What is a Power of Attorney?
A power of attorney (POA) is a legal document in which one person (called the “principal”) gives to another person (the “agent,” or sometimes called the “attorney in fact”) authority to act on behalf of the principal.
A power of attorney can be very broad, allowing the agent to perform a variety of tasks, including but not limited to:
-handling bank accounts
-selling real property
-running a business
-applying for public benefits
It can also be very limited and restrict the agent to one or more very specific tasks. For example, selling one specific piece of real property. The agent cannot use the principal’s assets in a way that is against the principal’s wishes.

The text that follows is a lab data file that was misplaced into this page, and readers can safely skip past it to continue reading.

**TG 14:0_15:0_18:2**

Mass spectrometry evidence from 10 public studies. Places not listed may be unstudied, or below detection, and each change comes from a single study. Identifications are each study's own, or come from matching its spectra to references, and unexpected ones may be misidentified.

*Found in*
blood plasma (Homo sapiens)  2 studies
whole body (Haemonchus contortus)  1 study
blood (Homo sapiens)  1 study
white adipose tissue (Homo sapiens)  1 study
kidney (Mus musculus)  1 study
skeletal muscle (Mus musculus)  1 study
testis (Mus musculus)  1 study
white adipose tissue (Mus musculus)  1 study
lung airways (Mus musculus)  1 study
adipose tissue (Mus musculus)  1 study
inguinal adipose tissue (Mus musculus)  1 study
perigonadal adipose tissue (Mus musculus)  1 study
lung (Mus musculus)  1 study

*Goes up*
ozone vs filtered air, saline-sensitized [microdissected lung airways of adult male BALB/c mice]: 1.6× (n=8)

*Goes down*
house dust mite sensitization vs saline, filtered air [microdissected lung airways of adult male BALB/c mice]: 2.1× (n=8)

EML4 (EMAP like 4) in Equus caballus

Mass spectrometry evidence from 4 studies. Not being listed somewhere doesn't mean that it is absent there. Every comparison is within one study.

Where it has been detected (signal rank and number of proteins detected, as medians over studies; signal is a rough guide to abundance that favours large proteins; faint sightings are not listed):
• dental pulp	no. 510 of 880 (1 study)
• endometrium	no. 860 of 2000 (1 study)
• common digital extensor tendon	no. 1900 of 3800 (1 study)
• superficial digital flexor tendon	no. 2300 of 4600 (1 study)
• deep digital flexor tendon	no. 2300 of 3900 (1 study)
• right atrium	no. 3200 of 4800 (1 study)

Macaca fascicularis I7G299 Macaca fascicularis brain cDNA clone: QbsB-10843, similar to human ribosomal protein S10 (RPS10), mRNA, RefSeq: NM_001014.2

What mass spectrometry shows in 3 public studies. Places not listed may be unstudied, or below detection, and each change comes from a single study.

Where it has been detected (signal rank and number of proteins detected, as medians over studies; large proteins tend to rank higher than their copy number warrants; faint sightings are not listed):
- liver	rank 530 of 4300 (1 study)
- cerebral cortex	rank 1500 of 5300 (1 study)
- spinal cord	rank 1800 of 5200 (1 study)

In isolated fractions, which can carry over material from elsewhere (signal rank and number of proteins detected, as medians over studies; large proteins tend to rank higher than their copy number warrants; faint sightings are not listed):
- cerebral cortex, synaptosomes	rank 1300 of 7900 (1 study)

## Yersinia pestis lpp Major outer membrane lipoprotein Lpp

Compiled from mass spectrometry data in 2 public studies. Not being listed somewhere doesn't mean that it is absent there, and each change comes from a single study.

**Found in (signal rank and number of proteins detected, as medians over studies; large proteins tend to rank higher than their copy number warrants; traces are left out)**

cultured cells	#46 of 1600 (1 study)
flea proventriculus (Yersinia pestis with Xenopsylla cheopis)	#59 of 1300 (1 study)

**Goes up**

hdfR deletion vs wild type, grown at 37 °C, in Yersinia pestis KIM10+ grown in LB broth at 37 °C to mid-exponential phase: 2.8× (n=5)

A well-written power of attorney can be a helpful legal tool to allow someone else to handle a person’s financial matters without the need of more complex arrangements like a trust or a court-appointed guardian or conservator, which removes many or all of the person’s decision making authority. A well-written power of attorney can also help protect against possible financial exploitation and abuse.